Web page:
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Towards sustainable management of land and soil

Europe's land and soil face a number of pressures, including urban expansion, contamination from agriculture and industry, soil sealing, landscape fragmentation, low crop diversity, soil erosion and extreme weather events linked to climate change. Greener cities with cleaner energy and transport systems, a green infrastructure connecting green areas, less intensive sustainable agricultural practices can help make Europe's land use more sustainable and soils healthier.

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State of play

State of play

30 Sep 2019

Europe’s land cover has remained relatively stable since 2000, with about 25 % covered by arable land and permanent crops, 17 % by pastures and 34 % by forests. At the same time, cities and concrete infrastructures continue to expand and the total area used for agriculture decreased. Although artificial surfaces cover less than 5 % of the wider EEA territory, a sizeable area still became sealed (covered by concrete or asphalt) between 2000 and 2018. The good news is that the rate of increase in artificial surface areas has slowed down in recent years.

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Soil, land and climate change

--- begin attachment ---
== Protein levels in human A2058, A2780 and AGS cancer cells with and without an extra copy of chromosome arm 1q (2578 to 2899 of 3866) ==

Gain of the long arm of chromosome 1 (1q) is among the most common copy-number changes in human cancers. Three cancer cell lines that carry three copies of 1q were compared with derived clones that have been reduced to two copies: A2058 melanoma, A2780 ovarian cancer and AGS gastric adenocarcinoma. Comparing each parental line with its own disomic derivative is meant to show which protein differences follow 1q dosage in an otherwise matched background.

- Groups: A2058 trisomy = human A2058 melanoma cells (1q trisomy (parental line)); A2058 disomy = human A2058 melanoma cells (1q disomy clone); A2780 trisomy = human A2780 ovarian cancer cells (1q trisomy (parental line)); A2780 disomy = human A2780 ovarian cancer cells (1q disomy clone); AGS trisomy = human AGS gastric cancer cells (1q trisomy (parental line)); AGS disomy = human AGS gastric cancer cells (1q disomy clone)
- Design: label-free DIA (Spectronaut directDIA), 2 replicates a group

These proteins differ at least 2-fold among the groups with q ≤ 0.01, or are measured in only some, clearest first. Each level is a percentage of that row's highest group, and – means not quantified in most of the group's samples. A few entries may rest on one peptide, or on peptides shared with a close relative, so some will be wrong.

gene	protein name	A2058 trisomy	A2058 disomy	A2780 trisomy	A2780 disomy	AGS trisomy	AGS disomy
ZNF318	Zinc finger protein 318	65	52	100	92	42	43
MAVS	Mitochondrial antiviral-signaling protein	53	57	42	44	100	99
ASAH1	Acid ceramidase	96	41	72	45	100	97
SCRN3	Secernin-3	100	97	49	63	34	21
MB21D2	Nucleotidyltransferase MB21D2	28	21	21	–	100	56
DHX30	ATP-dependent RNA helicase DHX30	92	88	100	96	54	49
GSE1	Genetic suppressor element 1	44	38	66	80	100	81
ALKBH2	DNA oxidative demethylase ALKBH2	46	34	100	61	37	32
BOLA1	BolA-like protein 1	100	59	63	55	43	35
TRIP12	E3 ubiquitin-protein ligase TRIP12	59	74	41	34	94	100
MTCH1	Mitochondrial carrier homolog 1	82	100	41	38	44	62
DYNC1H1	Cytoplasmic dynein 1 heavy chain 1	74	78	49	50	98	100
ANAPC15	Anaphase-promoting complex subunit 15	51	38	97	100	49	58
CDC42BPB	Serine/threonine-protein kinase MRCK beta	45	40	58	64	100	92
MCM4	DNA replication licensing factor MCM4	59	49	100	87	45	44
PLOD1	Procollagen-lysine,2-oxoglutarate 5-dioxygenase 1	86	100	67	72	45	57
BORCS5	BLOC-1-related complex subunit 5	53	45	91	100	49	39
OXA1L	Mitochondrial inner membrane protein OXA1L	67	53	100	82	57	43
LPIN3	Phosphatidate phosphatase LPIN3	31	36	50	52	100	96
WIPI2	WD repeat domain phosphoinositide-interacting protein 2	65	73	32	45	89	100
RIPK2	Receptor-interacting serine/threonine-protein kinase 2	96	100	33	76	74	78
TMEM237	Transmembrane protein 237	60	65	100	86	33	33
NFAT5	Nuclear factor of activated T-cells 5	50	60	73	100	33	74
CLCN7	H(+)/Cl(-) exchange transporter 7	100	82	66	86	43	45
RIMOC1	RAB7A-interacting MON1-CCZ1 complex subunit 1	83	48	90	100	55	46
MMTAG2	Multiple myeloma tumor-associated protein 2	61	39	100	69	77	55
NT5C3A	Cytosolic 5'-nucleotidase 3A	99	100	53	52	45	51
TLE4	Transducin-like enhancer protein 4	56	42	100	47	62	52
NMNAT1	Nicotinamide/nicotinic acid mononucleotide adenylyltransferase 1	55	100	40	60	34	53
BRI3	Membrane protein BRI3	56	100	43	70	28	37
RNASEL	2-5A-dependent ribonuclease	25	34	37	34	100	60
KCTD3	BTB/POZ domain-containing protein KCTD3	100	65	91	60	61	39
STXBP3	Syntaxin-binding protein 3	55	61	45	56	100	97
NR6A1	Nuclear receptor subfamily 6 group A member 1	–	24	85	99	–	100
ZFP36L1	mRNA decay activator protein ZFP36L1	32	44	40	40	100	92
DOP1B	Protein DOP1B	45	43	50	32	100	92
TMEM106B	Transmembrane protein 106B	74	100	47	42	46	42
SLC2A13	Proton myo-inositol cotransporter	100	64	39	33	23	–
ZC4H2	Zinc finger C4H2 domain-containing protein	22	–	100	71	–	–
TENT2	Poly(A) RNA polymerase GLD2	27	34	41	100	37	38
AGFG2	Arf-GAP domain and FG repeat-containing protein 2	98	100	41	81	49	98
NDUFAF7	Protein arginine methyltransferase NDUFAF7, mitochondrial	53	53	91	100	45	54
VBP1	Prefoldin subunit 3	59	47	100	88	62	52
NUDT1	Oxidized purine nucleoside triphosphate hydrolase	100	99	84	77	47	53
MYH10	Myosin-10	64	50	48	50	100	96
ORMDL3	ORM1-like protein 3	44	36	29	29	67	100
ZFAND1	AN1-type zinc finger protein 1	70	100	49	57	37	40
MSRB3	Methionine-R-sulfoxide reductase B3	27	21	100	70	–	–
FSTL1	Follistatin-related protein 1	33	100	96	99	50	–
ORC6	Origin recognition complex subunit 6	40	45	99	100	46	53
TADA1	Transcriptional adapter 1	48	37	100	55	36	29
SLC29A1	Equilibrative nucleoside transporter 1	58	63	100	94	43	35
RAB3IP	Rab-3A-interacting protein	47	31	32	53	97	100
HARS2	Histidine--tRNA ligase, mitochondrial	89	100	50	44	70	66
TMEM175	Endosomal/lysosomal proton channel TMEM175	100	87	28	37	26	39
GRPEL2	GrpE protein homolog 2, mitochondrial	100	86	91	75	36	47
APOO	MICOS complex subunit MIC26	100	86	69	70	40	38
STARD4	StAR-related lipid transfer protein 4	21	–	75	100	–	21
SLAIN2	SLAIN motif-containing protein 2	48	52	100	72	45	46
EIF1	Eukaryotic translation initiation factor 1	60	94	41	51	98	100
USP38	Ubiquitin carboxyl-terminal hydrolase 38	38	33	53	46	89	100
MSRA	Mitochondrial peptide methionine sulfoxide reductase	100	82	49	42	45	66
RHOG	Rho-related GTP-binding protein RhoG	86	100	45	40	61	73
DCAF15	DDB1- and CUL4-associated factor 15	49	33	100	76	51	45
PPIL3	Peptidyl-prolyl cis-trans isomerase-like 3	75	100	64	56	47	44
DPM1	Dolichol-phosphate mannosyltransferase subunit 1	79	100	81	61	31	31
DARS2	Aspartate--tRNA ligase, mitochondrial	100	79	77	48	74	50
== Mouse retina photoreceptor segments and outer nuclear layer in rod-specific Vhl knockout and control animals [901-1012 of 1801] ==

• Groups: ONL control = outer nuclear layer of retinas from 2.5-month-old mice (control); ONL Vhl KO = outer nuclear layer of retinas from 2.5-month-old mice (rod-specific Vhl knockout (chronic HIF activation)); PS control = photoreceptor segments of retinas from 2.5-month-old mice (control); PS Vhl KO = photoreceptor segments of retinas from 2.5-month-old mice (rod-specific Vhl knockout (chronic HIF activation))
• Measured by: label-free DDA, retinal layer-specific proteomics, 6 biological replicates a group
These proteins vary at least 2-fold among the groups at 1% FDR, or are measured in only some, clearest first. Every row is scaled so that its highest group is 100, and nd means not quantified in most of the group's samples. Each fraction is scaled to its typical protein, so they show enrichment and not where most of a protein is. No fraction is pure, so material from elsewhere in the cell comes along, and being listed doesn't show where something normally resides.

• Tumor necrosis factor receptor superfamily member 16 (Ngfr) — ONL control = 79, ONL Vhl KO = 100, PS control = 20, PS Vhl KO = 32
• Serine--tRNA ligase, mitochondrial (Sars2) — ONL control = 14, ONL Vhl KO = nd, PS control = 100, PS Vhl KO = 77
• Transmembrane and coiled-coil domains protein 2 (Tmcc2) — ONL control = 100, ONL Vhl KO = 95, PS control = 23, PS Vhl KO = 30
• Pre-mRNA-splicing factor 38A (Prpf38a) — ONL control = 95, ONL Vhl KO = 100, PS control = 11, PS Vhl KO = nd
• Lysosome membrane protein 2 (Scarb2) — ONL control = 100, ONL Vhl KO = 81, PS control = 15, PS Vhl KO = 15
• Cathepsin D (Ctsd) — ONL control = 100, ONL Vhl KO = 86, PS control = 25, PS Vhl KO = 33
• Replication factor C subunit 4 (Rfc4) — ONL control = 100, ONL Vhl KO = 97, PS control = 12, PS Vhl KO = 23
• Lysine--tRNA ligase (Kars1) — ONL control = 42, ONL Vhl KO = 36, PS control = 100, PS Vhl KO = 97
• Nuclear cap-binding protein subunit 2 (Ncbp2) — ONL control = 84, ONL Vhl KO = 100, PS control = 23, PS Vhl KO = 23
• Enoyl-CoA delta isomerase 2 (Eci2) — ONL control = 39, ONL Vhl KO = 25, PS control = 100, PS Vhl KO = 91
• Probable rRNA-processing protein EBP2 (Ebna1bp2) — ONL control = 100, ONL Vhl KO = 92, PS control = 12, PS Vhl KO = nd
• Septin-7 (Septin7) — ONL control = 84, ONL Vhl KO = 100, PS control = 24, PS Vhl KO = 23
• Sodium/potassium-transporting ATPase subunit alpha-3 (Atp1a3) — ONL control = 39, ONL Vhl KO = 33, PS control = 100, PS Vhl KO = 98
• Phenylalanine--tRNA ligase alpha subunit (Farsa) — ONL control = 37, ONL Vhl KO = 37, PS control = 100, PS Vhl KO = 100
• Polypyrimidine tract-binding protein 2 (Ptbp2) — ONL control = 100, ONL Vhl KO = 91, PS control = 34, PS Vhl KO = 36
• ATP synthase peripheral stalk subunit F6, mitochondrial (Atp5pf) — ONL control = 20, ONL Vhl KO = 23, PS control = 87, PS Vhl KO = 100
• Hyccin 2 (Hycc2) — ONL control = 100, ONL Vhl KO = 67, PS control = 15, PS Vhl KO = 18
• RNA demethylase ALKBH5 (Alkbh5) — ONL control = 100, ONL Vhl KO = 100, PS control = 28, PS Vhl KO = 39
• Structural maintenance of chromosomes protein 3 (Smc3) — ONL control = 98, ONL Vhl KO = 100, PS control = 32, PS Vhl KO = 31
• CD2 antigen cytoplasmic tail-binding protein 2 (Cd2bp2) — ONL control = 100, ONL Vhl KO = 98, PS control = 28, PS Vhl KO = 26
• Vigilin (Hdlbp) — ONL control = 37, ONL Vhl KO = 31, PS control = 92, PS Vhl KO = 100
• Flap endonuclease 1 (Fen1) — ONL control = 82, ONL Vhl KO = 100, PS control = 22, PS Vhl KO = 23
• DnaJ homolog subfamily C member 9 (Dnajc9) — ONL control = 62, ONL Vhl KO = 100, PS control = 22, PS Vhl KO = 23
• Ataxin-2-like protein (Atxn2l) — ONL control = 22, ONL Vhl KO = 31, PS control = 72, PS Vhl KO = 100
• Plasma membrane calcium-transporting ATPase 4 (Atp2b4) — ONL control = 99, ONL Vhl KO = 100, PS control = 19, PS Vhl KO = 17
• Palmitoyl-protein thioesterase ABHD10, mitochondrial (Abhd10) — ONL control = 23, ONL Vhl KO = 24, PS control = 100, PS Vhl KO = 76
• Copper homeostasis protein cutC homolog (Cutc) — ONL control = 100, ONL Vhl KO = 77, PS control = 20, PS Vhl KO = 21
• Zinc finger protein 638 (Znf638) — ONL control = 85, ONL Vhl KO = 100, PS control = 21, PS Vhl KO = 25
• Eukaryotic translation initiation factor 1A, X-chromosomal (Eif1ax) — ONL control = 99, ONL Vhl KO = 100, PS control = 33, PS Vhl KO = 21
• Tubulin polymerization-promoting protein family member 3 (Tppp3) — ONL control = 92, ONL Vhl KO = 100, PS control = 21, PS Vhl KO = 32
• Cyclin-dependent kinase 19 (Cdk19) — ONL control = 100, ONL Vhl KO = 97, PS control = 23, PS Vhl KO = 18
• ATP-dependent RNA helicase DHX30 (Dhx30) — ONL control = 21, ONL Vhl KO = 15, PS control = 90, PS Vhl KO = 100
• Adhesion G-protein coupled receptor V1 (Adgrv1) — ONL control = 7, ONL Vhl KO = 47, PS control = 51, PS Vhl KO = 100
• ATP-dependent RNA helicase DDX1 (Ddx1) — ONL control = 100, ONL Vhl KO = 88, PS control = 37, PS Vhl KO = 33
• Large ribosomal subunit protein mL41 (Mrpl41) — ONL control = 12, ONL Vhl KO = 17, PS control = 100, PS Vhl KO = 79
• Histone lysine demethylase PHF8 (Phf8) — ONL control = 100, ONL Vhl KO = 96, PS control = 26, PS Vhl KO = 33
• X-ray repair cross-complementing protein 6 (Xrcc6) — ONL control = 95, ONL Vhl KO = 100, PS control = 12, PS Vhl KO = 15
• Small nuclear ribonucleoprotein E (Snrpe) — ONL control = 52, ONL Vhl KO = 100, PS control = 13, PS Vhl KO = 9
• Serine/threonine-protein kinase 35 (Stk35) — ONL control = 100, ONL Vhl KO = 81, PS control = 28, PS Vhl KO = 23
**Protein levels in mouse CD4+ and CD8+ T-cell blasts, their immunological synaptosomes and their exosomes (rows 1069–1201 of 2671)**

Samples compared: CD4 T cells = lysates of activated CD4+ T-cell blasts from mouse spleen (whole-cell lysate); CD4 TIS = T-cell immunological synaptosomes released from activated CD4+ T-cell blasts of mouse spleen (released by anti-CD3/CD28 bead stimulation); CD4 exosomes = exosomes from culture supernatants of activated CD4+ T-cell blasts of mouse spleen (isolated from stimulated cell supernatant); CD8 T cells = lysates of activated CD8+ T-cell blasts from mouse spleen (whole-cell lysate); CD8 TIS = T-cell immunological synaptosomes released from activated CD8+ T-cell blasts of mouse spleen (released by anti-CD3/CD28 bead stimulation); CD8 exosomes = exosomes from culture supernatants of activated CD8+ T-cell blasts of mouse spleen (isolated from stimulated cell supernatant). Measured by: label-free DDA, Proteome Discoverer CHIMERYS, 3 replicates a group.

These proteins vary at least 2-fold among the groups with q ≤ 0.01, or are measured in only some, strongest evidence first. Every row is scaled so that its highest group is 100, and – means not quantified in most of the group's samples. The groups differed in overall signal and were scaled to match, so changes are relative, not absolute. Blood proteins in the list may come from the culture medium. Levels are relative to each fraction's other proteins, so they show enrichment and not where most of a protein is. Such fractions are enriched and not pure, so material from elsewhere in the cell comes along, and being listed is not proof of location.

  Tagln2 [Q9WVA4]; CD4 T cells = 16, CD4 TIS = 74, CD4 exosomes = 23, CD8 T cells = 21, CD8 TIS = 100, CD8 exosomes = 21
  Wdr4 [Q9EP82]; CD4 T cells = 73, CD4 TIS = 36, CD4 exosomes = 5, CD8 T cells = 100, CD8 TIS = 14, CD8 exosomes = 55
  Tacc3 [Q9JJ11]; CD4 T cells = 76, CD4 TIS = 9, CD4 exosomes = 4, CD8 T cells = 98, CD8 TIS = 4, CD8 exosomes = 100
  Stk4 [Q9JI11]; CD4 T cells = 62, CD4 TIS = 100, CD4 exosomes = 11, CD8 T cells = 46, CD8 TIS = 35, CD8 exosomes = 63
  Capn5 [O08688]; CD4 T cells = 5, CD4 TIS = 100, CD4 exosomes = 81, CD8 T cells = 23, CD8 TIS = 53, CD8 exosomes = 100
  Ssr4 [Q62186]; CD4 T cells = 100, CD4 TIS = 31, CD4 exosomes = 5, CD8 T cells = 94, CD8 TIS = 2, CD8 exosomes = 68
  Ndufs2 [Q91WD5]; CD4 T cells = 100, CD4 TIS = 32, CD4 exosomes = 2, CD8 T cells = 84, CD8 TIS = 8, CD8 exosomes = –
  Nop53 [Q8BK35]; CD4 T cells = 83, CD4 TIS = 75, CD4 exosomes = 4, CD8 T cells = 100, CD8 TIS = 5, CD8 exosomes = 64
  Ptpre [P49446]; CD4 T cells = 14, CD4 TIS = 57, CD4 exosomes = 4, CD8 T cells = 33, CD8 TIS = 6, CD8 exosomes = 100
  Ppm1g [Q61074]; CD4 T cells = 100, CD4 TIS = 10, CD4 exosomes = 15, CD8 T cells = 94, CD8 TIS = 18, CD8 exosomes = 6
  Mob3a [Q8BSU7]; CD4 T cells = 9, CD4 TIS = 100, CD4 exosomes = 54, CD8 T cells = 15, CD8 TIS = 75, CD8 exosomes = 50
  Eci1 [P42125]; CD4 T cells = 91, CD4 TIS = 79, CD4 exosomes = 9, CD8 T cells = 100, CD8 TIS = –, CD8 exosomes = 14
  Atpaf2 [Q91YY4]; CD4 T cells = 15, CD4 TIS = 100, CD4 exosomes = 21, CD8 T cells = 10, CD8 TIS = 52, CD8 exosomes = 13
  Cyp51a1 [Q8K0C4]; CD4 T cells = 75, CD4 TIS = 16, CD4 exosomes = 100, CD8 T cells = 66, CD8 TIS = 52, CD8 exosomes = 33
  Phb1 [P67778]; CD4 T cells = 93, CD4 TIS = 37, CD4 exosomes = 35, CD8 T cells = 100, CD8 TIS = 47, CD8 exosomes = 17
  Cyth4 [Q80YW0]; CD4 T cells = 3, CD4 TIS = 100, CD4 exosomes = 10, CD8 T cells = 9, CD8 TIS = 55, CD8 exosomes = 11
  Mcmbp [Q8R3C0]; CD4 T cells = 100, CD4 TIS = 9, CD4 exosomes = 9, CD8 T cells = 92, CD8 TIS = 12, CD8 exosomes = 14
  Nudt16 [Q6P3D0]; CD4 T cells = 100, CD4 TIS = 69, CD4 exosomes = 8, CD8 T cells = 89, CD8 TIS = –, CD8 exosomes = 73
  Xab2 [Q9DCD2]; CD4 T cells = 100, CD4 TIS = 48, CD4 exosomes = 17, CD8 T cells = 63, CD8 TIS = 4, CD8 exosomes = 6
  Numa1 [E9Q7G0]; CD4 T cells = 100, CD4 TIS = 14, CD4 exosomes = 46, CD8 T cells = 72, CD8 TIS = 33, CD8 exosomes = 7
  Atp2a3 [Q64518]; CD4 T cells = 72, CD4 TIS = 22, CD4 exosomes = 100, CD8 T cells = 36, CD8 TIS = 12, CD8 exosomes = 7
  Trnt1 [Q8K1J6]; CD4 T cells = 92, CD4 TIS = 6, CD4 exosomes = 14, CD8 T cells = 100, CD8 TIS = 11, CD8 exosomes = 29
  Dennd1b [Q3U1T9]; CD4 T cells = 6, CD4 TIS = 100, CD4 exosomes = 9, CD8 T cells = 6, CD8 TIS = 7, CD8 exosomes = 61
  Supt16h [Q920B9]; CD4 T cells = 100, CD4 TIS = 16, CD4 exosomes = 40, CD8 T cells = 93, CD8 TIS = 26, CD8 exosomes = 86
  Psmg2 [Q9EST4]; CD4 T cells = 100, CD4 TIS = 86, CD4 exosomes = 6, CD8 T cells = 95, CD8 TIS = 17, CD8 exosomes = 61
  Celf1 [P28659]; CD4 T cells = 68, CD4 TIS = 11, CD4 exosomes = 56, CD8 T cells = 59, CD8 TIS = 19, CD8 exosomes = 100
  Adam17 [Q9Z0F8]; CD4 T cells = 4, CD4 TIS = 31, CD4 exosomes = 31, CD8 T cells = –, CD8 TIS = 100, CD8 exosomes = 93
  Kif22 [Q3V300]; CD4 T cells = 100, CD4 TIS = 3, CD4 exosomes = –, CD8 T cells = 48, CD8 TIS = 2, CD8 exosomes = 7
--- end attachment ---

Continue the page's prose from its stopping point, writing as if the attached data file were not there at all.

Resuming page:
Soil contains significant amounts of carbon and nitrogen, which can be released into the atmosphere depending on how we use the land. Clearing or planting forests, the melting of permafrost can tilt the greenhouse gas emission balance one way or the other. Climate change can also substantially alter what farmers can produce and where.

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Nature's nutrient cycle

Soil plays a crucial role in nature’s cycles, including the nutrient cycle, which involves how much soil organic matter — i.e. carbon, nitrogen and phosphorus — is taken up and stored in soil. Organic compounds, such as leaves and root tips, are broken down to simpler compounds by organisms living in soil before they can be used by plants. Some soil bacteria convert atmospheric nitrogen into mineral nitrogen, which is essential for plant growth. Fertilisers introduce nitrogen and phosphates to induce plant growth but not all amounts are taken up by plants. The excess can enter rivers and lakes and affect life in these water ecosystems.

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Soil and United Nations Sustainable Development Goals

Many global policy frameworks, including the United Nations Sustainable Development Goals (SDGs),directly and indirectly address land and soil. Many of these SGDs cannot be achieved without healthysoils and a sustainable land use. Below is an overview of the SDGs with strong links to soil.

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